But one statement in the otherwise well-written report really is disturbing and paints a totally false picture (Page 4): "The review indicated that approximately 95% of homeowner disputes are solved through either pre-suit mediation or arbitration, which is typically more efficient and less expensive than the judicial process."

Mediation, as created by FS 720.311, has actually a very low success rate and is more used to bully owners with threats of outrageous legal expenses than to really mediate. And it costs an arm and a leg. Don't forget many of our local courts offer easy mediation free of charge. It's a big cash cow for attorneys. According to OPPAGA sources, this information was supplied by Peter Dunbar -- again.


This "solution" is a great cash cow for his colleagues -- and that's why Dunbar supplied the obviously false number. The number is clearly borne by his personal agenda -- not by facts. It is most likely the most financially damaging provision in FS 720.


As we all know, mediation only works if two parties approach the meeting in good faith. You have heard enough in the last few years to know that good faith is the last thing to expect in association disputes.


The important part of the above sentence is: "....arbitration, which is typically more efficient and less expensive than the judicial process." That is exactly what we have said for years, but the less expensive part is exactly the reason why special interest attorneys are fighting it. We are talking greed, not protection of more than 5 million citizens!


Hopefully, our legislators are reading this report carefully -- and realize finally that they treated their citizens living in mandatory homeowners' associations as stepchildren of our society. This really has to change in order to create a much better quality of living in our community associations.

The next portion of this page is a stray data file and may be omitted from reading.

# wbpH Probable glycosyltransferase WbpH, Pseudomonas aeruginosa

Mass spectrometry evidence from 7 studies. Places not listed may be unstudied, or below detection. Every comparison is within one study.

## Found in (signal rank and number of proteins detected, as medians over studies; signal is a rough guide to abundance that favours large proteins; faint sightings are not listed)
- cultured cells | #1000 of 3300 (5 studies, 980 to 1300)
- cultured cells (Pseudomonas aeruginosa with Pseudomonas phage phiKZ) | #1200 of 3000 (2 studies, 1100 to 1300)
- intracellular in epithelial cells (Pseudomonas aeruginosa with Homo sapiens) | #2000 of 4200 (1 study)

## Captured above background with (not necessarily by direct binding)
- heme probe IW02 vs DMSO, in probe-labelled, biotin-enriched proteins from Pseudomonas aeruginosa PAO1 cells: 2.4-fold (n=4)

Let's face it: USA Today reports that " China's homeowners get small taste of democracy" when living in HOAs. But if HOAs are in China a small taste of democracy, it should here be considered a big step towards dictatorship!  Let's face it: What China calls communism is actually more a dictatorship that oppresses free speech -- and more! Is our society sinking to the same low level?


Florida has a unique problem compared to other states that are listed in the OPPAGA report: Florida is built on growth -- and more growth. We need more people from up North to move to Florida -- to retire to The Sunshine State -- not only to fill the empty homes left by our large elderly population whose death rate is higher than in other states.


Remember, Florida has no real source of income to speak of -- only retirees and tourism. Our economy "stinks" (sorry for lack of a more fitting word) and our real estate market plainly collapsed. 


Do you honestly believe that folks from up North are enticed to move to Florida when they hear the community association horror stories from family members or former neighbors who moved to Florida ? Not only does the media in the states up North report about Florida's community association wars and the horror stories of Condo/HOA Commandos, but the tales from disillusioned retirees visiting relatives for the holidays or who move back to where they originally came from are worse for Florida's reputation than any positive advertising could make up for. 


The OPPAGA Report offers good options -- if our legislators are willing to listen and act on them!


Thanks to the OPPAGA staff -- Rose Cook, Elizabeth McAuliffe, and Rich Woerner -- for writing a great report. It's now up to our elected officials to do the right thing and create the necessary protection for more than 5 million of their constituents!